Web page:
2. Take Down Curtains and Remove Linens

If your bedroom has curtains or drapes, remove them to have them washed or dry cleaned. Take all the sheets off your bed including your pillowcases and wash them.

3. Dust

Remember top to bottom, left to right.

Start with the ceiling fan if you have one. Use a long-handled duster to clean it. If you’re still having a problem, try taking an old sock and wrapping it around the duster to see if you can remove any more grime or dirt from the fan that way.

Remove anything from the walls and put them on the bed.

Starting at the entrance, dust the ceiling, the windows, the moldings around the windows and the doors, the walls and the baseboards. One way to get rid of dust or cobwebs on the ceiling is to wrap a pillowcase around a broom and use it to clean hard-to-reach places.

Dust the artwork or photos and rehang them on the walls.

4. Clean Windows and Screens

Open the windows and remove the screens if possible. As explained in the kitchen section, clean the screens using a carpet remnant and the windows using newspaper.

5. Use Furniture Polish on Your Dressers and Nightstand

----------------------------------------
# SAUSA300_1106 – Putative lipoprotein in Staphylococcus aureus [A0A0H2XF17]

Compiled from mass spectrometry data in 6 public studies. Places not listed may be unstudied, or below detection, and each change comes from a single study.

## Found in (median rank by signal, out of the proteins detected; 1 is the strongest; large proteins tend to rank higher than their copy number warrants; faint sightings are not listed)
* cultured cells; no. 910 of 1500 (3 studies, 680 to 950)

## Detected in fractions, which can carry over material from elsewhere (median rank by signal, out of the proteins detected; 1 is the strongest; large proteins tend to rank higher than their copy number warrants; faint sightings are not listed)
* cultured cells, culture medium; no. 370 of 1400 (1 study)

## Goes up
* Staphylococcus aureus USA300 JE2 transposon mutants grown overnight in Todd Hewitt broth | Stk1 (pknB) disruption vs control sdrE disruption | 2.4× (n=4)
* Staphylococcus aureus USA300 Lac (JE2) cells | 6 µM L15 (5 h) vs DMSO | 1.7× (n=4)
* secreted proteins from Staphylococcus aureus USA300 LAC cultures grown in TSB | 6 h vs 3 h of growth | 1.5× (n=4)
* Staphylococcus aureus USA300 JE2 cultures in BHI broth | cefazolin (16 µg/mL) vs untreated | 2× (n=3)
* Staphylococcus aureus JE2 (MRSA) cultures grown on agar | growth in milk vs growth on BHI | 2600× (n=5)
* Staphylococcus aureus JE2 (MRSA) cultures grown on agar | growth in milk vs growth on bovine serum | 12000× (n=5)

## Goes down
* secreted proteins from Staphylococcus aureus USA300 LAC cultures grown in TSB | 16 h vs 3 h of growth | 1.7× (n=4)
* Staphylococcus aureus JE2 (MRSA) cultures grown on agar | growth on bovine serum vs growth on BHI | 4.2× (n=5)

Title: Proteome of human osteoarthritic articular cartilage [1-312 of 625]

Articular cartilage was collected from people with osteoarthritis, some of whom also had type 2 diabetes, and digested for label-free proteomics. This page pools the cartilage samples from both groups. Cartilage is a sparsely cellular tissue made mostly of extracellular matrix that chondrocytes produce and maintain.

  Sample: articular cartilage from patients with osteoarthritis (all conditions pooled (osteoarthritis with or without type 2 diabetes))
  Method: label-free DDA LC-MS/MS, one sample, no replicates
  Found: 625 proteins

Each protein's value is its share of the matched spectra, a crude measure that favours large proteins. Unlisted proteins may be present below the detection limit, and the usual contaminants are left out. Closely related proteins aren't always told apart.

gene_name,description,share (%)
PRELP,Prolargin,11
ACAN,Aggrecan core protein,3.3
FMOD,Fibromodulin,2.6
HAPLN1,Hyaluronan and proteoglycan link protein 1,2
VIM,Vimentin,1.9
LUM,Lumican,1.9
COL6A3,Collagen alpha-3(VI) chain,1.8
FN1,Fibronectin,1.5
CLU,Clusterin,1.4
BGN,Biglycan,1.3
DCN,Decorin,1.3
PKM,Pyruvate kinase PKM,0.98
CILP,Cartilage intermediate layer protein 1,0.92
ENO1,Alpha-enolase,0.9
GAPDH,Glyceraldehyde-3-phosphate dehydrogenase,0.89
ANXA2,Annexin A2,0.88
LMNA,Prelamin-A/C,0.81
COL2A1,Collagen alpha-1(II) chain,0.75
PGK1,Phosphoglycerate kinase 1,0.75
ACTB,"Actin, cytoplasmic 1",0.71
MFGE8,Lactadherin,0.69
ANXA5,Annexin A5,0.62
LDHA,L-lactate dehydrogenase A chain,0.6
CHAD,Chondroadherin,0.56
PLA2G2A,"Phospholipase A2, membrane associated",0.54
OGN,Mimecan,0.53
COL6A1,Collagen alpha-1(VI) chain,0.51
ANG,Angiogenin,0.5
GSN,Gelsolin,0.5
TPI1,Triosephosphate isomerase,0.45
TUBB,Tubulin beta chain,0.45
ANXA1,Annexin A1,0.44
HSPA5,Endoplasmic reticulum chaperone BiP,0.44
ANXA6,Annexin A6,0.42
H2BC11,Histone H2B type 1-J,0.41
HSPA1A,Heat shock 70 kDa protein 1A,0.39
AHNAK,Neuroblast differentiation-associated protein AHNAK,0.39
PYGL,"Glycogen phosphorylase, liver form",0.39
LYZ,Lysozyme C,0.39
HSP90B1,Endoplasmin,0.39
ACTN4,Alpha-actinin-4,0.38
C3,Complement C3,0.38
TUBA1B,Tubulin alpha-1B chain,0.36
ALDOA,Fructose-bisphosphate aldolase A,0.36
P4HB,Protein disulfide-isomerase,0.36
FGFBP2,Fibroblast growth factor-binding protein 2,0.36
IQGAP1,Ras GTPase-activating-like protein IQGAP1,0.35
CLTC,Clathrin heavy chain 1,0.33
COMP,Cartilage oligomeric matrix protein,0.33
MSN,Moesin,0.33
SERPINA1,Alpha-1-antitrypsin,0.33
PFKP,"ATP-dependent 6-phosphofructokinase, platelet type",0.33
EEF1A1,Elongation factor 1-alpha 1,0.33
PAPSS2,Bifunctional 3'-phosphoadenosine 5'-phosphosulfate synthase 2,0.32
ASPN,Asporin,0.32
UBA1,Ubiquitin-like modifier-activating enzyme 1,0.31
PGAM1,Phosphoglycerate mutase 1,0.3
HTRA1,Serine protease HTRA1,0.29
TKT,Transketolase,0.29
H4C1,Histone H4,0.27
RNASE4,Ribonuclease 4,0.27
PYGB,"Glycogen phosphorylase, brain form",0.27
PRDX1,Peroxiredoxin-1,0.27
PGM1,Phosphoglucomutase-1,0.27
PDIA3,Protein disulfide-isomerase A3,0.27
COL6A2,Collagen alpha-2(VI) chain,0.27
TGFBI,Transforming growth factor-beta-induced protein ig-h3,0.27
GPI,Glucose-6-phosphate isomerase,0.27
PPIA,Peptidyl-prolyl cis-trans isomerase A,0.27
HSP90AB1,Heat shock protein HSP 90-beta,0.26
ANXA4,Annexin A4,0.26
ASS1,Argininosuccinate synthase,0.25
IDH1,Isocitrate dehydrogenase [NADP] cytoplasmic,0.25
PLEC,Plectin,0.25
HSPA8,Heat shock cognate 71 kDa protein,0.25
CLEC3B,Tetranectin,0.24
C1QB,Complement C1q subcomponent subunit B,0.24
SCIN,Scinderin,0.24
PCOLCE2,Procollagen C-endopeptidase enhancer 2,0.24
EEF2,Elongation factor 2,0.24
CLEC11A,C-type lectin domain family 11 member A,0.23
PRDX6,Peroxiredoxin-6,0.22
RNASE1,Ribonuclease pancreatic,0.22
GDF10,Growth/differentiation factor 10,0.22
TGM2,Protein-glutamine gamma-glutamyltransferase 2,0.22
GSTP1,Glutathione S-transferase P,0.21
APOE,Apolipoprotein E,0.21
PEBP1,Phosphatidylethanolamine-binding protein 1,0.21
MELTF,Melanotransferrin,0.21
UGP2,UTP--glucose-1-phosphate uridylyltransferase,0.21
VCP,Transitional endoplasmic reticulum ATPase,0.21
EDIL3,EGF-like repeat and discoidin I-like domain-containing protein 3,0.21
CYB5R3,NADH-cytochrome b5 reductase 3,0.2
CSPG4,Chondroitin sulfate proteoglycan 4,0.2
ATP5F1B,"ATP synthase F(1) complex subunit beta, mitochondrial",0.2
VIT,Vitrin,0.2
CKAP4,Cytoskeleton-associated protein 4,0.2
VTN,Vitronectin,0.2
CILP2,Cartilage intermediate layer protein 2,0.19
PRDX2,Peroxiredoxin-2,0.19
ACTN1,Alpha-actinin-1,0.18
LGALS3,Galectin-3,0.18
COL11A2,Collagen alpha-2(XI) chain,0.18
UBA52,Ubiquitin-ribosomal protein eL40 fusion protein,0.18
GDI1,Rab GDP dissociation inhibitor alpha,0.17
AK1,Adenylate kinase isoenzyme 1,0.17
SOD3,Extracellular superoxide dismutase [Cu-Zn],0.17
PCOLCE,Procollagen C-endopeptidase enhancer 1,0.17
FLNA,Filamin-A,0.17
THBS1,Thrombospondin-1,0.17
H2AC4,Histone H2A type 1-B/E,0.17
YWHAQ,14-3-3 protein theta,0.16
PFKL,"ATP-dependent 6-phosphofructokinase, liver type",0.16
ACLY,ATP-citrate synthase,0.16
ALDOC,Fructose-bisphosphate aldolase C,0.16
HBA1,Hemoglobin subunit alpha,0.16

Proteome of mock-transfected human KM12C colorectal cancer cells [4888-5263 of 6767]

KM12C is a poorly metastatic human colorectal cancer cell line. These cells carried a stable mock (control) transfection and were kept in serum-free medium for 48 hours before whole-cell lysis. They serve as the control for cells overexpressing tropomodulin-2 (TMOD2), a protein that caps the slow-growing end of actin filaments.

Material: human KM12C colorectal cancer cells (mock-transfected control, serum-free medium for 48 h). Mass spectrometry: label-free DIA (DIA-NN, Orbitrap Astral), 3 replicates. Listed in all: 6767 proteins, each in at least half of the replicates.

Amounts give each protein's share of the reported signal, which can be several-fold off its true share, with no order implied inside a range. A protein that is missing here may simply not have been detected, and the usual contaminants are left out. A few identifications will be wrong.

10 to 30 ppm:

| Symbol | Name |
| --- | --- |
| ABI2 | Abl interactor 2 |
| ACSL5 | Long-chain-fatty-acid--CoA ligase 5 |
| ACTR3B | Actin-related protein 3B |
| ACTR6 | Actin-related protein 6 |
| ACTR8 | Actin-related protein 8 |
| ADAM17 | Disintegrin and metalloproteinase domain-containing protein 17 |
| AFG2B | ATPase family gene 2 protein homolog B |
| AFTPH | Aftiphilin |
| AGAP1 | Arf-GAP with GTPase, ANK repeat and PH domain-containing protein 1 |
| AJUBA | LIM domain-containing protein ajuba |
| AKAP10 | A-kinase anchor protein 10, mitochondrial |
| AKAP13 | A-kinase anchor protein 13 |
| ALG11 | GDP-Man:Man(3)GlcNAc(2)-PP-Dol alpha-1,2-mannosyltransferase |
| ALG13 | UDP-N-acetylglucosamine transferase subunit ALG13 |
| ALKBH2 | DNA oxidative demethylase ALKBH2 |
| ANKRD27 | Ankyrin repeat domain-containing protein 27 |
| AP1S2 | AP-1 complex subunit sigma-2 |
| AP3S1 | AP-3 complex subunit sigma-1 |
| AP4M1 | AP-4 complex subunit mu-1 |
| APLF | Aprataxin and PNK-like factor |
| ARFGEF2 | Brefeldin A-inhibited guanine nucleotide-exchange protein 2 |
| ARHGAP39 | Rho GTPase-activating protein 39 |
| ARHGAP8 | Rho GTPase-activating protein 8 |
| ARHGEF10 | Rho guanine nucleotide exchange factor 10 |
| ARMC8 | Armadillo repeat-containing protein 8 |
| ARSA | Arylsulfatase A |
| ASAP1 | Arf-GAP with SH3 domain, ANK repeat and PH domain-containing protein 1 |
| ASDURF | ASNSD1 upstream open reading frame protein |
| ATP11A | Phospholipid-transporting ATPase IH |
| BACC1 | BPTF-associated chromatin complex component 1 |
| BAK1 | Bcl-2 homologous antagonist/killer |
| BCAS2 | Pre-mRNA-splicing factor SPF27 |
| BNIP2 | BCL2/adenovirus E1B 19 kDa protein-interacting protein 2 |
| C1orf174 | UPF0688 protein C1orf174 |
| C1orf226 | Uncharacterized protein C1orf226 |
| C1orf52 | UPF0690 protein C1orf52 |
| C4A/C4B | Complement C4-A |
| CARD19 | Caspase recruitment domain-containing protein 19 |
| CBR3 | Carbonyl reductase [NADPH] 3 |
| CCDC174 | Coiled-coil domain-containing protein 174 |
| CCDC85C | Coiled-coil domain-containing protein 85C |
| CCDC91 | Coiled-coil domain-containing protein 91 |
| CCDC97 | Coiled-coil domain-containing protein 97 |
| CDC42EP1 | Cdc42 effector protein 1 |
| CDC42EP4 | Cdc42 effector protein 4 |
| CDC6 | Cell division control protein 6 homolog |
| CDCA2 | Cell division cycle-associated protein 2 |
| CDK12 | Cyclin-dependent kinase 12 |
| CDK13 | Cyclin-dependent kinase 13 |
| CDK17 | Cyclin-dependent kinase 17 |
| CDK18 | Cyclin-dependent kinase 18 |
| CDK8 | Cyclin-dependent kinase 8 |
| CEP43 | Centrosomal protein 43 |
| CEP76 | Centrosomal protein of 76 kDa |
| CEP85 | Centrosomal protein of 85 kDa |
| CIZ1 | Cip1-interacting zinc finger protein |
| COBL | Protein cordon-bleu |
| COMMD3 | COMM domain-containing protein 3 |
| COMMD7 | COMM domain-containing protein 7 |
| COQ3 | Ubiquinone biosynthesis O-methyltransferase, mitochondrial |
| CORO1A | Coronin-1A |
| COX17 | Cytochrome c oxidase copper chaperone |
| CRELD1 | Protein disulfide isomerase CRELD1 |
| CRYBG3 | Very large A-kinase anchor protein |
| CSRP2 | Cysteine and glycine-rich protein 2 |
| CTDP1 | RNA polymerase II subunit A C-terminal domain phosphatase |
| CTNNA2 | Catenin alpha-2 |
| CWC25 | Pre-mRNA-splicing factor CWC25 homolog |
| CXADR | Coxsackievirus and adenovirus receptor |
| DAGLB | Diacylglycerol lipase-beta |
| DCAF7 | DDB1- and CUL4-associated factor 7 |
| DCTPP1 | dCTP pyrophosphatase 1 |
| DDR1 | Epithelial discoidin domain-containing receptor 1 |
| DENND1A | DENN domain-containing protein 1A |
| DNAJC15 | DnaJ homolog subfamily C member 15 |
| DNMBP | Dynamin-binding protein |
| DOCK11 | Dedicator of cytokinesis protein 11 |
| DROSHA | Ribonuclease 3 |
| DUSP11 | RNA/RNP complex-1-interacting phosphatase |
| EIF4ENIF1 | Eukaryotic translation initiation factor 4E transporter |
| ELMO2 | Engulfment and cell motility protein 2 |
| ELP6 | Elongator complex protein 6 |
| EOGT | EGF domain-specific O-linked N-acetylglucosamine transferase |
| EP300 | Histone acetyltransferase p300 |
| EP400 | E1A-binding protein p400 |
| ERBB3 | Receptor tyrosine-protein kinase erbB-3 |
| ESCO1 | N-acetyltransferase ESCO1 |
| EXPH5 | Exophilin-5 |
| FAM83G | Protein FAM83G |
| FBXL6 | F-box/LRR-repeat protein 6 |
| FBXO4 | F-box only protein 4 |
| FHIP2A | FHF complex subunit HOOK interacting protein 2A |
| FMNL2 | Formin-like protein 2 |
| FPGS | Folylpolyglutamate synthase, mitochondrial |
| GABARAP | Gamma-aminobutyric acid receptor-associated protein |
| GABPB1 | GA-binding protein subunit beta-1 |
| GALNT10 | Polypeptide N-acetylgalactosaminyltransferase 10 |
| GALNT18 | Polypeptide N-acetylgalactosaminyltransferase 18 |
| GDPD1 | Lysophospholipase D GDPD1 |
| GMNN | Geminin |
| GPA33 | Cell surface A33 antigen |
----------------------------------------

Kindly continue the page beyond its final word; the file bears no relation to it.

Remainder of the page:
Before you polish, it's a great time to try to cover over any scratches on the furniture.

6. Flip the Mattress Over

First, vacuum the top of your mattress with your upholstery attachment. Flip mattress and vacuum the new top and the sides.

7. Vacuum

Be thorough. If you can, move the furniture so you can clean underneath. Use the vacuum’s floor attachment to get under the bed. Try the crevice attachment at the base of the walls. Now vacuum the entire floor.

8. Throw Open the Windows

If it’s still a bit cool outside, keep it to about half an hour. If it’s warmer, you can leave the windows open for up to three hours.

Third Weekend: Spring Clean the Living Room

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Required materials:

  • Four boxes marked “donate,” “trash,” “recycle” and “elsewhere”
  • Duster with a long handle
  • Microfiber cleaning cloth
  • Furniture polish
  • Broom
  • Can of compressed air
  • Vacuum with all the attachments

1. De-Clutter

As you have done in the previous two rooms, take everything that does not belong in the living room and place it in one of the four boxes. This is a great time to gather books to donate to your local library. Put old magazines in the recycle box. Get any trash from underneath the furniture and put it in the trash box.

2. Take Down Curtains or Drapes

Again, take down the curtains or the drapes to have them washed or dry cleaned.

3. Dust

Top to bottom, left to right.

As you did in the bedroom, dust the ceiling fan with the long-handled duster.

Take down all the artwork and pictures, and put them on the couch.

Dust the room starting with the ceiling, the corners, the window frames and windowsills and finally the baseboards.

With the clean microfiber cloth, clean the artwork and the pictures and then return them to the walls.

4. Clean the Furniture

Take all the pillows and cushions outside, give them a good beating and let them air out.